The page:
THE NATIONAL Transport Authority has described as “utter nonsense” claims by environmentalists that it has “no interest” in the provision of more quality bus corridors (QBCs) in Dublin.
“The allegations that the quality bus network project office is targeted for ‘dismantling’ and that the National Transport Authority is ‘an agency which has no interest in their construction’ are utter nonsense,” a spokeswoman said.
James Nix, transport policy co-ordinator for the Irish Environmental Network, had claimed that low-cost, bus-priority measures were not being progressed in favour of promoting much more expensive rail schemes such as Metro North.
The authority’s spokeswoman said Dublin City Council had agreed to transfer the quality bus network design office to the authority where it was operating in the same manner.
“Work is continuing, as it had been prior to the transfer, in the design and delivery of QBC schemes.
“In addition, the remit of the office is being widened to include delivery of other sustainable transport schemes such as quality cycleways, accessibility schemes, development of recreational cycling and walking routes, as well as providing technical assistance,” she said.
Given the authority’s wider remit it was also intended to “utilise the capabilities of the office to support the delivery of QBCs, cycling and walking projects in regional cities” as well as in Dublin “and it will continue performing that role in an undiminished manner”.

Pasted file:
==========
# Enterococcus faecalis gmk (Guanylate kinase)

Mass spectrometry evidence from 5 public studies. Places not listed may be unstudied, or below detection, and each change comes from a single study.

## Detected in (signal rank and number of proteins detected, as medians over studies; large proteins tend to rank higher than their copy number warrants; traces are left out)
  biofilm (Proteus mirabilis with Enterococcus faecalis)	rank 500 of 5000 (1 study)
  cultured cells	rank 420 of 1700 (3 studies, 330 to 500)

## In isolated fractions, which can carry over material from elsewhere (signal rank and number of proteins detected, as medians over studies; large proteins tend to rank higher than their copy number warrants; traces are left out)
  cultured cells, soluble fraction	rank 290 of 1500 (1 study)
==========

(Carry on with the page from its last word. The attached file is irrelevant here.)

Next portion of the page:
Referring to delays in the implementation of the North Wall QBC, to link Busáras with the Dublin Port Tunnel, the spokeswoman said the route required resurfacing.
She said that as soon as this was done “later this year” lane markings for the QBC would be laid down.
Mr Nix had also claimed that a proposed QBC in Bray, Co Wicklow, which local councillors had voted to facilitate by removing space for parking on the town’s main street, was “not now to progress as planned” and that work on it had actually been halted.
The National Transport Authority’s spokeswoman said it had agreed with Bray Town Council to fund widening of the existing bridge over the river Dargle, and this would now proceed as “a key element with significant potential for pedestrians, cyclists and public transport”.
Bus priority measures on Florence Road would also be introduced “as soon as possible”, while a lower-cost scheme, involving less disruption to retailers, was now planned for Bray’s main street that would deliver the QBC objectives and give “better value for money”.
Referring to a proposed QBC for the N81 in Tallaght, the spokeswoman said that the central section of it had been omitted because it would have a “very low bus flow”.
However, she said construction of the other sections would commence in the third quarter of this year.